215 pages; published September 2011
As Conor struggles to deal with his mother’s illness, the yew tree in his back yard wakes and come walking – walking into Conor’s room wanting to share with him three strories of Truth. As payment, the Monster demands Conor’s Truth and uncovers more than the boy himself ever knew.
Conor’s mom is so, so sick. His father is absent – gone to America with his new wife. He’s being bullied at school. His Grandmother is unpleasant and unwelcoming. Conor has no where turn until he wakes at 7 minutes after midnight to find a yew tree, come to life in monstrous form and standing at his window. The yew tree keeps coming back, coming in, telling stories it calls Truth and pushing at Conor to tell his own Truth until Conor boils over and A Monster Calls.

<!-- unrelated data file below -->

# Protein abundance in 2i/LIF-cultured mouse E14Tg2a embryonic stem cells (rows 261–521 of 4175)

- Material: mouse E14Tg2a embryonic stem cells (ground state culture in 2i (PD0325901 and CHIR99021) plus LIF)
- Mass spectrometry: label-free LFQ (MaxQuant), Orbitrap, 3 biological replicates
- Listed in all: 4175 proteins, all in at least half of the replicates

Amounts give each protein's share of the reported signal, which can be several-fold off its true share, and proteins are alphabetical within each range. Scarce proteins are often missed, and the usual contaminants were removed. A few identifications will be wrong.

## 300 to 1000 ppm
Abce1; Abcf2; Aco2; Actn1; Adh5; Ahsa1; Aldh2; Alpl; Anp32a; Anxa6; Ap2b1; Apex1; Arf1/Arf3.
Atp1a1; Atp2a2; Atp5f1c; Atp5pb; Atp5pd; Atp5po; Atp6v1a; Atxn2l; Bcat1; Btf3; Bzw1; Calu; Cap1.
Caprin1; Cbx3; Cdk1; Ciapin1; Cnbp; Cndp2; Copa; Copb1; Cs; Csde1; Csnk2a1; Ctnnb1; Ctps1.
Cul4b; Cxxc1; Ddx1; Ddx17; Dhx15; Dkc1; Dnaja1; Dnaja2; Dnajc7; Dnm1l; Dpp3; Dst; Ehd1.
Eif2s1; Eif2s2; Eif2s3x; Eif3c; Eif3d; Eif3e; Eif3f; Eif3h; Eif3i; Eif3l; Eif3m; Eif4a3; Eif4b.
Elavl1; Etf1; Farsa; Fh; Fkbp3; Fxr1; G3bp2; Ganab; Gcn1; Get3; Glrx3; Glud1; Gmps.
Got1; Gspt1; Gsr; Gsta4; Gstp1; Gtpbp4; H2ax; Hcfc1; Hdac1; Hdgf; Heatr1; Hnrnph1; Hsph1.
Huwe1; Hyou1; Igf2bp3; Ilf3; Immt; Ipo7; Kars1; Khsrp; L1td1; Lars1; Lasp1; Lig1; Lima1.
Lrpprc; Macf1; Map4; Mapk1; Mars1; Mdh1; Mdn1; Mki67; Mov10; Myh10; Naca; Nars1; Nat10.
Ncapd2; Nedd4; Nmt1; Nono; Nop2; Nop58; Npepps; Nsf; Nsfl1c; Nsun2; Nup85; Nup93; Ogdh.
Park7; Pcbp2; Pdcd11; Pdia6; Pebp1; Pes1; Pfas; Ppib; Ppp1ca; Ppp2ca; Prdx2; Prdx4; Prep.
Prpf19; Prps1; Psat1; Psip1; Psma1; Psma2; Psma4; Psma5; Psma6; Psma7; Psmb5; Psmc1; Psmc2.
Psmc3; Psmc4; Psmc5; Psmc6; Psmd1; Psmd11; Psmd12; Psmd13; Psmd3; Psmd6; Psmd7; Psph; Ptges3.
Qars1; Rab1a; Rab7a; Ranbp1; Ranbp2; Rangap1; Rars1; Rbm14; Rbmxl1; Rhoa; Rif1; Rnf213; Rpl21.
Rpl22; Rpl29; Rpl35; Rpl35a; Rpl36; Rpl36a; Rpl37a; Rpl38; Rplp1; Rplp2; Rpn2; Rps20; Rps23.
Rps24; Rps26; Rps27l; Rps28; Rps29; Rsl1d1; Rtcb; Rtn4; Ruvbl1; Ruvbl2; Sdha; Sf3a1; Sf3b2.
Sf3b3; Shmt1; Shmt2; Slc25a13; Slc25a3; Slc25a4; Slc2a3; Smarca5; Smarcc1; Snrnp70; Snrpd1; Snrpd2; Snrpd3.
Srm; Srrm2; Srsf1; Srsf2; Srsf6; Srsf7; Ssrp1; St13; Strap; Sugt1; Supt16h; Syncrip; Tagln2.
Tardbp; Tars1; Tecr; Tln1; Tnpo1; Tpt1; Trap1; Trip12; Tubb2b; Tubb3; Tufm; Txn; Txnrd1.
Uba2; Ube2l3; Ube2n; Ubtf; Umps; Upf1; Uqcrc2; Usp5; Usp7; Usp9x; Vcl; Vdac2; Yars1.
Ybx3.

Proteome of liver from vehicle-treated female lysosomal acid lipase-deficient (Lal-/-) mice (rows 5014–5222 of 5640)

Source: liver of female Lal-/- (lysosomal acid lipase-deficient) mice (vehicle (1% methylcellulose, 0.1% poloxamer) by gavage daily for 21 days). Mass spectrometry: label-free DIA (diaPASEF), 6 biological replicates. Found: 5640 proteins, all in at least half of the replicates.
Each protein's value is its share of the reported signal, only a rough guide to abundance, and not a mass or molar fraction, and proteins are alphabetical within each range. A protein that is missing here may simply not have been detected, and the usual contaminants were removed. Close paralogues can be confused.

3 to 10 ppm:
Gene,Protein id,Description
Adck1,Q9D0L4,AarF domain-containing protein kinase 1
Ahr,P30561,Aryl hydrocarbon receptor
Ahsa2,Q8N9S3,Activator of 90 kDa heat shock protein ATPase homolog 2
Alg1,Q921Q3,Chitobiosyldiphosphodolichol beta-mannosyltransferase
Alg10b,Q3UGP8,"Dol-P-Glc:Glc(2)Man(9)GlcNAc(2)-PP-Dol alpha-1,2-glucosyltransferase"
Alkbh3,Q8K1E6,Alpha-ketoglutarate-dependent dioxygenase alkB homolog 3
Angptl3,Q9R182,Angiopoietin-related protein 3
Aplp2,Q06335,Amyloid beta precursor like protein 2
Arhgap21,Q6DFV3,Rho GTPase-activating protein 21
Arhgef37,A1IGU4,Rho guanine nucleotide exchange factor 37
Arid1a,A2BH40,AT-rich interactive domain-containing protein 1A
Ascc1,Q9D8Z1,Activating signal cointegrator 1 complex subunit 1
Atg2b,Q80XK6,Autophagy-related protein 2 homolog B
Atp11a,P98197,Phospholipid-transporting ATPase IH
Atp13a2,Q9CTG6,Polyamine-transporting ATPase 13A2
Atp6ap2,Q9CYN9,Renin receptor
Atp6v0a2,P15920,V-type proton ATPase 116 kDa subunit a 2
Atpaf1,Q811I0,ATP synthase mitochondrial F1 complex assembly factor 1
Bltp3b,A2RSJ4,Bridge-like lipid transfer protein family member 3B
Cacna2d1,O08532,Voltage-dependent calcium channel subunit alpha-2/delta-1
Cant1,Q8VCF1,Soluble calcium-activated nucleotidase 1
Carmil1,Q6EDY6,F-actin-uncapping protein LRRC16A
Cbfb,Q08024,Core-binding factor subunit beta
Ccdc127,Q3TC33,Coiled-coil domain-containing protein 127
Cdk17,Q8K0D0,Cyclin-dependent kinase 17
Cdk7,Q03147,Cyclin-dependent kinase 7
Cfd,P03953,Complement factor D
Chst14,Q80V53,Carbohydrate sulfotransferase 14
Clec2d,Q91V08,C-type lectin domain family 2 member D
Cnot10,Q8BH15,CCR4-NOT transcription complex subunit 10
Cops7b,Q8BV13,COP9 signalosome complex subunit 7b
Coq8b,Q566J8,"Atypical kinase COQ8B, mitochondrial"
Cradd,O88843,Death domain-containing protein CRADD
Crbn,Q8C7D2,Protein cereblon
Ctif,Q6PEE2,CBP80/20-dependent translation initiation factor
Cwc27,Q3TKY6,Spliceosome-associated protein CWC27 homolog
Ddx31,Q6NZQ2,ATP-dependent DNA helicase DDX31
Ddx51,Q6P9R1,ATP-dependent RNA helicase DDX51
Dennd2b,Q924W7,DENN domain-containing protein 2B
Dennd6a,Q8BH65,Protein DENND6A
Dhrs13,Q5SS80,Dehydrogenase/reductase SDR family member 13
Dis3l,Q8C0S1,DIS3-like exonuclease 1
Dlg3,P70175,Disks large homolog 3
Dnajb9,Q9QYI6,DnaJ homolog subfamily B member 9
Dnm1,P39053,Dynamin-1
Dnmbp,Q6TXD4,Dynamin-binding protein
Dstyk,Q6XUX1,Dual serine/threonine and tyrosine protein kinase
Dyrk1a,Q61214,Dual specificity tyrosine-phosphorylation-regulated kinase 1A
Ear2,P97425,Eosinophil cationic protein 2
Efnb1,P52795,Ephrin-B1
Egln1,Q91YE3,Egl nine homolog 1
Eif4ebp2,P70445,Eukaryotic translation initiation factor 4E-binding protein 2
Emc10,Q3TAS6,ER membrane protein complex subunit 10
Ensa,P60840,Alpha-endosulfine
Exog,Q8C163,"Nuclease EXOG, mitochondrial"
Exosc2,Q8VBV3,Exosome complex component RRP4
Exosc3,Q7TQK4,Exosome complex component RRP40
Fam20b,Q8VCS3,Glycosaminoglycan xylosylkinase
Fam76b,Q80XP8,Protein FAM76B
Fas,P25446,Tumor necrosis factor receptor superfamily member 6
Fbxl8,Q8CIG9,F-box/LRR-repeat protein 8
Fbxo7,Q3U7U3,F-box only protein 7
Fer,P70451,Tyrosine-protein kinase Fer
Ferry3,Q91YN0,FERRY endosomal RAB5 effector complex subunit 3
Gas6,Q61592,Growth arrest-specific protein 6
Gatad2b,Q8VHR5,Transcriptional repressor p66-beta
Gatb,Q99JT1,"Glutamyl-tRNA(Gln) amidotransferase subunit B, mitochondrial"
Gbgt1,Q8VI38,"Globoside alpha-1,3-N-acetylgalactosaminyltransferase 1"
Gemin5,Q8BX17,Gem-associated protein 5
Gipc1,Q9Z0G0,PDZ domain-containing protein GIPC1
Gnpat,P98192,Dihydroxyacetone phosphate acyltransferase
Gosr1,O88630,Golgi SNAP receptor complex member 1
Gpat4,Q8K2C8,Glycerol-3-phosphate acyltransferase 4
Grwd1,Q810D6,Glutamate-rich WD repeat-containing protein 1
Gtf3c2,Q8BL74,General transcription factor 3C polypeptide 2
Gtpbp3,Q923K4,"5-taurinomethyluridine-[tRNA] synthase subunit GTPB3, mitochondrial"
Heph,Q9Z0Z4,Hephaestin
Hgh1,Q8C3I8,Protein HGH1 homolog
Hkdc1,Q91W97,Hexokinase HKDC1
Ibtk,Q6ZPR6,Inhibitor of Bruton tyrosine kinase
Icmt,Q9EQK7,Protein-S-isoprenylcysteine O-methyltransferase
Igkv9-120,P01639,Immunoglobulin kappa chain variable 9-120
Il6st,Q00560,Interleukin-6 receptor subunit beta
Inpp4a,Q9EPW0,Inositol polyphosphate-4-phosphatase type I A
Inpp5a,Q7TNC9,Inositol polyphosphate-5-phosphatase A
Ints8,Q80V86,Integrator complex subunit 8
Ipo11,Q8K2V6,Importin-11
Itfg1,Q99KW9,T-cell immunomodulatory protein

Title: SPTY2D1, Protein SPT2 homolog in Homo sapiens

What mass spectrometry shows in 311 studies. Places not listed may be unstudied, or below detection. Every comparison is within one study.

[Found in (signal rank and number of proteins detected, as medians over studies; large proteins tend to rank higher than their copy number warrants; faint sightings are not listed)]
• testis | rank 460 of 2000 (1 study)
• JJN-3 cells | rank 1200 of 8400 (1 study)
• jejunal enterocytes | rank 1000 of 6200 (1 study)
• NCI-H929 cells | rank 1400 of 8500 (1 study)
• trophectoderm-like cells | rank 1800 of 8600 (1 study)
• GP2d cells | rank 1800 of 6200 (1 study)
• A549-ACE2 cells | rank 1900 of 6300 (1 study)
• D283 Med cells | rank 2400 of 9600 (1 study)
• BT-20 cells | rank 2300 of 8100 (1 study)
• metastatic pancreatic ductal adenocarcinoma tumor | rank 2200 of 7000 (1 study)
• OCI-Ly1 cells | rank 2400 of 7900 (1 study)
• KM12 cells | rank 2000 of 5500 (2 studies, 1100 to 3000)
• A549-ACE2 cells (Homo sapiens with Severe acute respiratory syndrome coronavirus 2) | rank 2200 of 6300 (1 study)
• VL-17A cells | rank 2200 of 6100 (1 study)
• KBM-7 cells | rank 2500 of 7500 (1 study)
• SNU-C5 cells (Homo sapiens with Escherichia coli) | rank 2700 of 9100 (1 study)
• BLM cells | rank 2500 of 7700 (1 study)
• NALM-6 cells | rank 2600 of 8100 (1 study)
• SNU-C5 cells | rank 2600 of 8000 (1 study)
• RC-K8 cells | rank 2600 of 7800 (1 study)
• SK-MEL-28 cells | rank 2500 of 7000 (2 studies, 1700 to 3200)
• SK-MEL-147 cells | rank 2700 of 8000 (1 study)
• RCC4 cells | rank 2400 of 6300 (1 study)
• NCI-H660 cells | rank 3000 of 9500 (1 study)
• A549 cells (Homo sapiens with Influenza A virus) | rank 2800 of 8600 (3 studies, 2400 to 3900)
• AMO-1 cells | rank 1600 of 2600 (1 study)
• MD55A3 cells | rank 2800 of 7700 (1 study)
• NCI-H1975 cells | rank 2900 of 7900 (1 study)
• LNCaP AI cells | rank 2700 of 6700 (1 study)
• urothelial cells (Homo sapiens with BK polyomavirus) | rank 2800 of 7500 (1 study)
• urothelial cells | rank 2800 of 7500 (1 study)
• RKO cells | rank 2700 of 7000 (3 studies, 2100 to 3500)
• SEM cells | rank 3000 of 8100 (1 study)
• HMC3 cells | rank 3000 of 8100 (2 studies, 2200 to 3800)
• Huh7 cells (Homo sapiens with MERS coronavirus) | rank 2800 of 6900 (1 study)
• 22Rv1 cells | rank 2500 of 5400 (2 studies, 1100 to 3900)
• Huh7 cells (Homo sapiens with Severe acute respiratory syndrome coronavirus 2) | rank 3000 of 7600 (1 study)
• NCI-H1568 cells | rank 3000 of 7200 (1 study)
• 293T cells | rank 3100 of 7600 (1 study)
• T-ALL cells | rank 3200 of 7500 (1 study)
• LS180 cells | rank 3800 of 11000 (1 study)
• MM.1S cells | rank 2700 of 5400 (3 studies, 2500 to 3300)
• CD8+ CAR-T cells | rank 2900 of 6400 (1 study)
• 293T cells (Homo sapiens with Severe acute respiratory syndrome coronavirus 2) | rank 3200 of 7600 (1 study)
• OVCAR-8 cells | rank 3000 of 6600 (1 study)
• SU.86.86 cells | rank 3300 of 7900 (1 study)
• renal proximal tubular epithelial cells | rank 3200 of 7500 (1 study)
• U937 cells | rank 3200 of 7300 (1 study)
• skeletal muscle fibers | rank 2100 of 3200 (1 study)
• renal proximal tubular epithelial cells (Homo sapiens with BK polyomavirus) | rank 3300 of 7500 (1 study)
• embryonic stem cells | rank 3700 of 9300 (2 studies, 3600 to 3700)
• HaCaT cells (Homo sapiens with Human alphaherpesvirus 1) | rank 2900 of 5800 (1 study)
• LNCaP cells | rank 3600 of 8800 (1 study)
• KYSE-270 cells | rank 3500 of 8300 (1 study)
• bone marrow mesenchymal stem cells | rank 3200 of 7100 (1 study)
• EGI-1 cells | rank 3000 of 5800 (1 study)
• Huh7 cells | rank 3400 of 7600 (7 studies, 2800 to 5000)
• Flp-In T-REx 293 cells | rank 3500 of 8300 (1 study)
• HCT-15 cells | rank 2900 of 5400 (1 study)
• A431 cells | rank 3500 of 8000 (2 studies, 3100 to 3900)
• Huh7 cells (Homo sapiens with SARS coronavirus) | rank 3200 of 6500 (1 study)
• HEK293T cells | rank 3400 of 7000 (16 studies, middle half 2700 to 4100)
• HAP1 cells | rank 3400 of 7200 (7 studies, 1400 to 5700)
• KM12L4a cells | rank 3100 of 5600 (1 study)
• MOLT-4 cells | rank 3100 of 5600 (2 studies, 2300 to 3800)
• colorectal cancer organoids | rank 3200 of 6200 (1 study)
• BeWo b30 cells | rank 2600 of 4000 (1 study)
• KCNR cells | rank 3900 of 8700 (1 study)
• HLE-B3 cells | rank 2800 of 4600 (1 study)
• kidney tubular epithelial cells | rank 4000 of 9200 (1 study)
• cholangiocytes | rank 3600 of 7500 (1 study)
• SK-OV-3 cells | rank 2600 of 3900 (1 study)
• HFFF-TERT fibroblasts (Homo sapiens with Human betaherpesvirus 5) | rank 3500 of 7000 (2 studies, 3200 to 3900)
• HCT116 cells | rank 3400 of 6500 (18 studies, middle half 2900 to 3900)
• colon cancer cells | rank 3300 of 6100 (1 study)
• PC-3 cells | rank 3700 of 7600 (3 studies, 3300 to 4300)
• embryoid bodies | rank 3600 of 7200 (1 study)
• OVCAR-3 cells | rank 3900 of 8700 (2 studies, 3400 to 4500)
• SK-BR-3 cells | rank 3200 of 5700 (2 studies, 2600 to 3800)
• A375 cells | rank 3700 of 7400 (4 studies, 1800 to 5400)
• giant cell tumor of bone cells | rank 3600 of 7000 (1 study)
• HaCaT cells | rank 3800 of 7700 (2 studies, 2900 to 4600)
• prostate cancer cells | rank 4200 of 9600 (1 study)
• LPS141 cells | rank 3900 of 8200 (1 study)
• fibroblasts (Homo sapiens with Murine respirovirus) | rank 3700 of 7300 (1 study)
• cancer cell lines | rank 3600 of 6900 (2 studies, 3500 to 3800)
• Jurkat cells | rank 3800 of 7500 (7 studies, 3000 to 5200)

The simple black line drawings for this book are stunning, dark, angry, and luminescent. They don’t just complement the story, they help tell it and pull the reader in to Conor’s turmoil. Also, the back story of Siobhan Dowd, who conceived this story but died of breast cancer before she could write it, is fascinating.
By the time I reached the end of this books, I was crying so hard I couldn’t hardly see the words. Keep tissues nearby.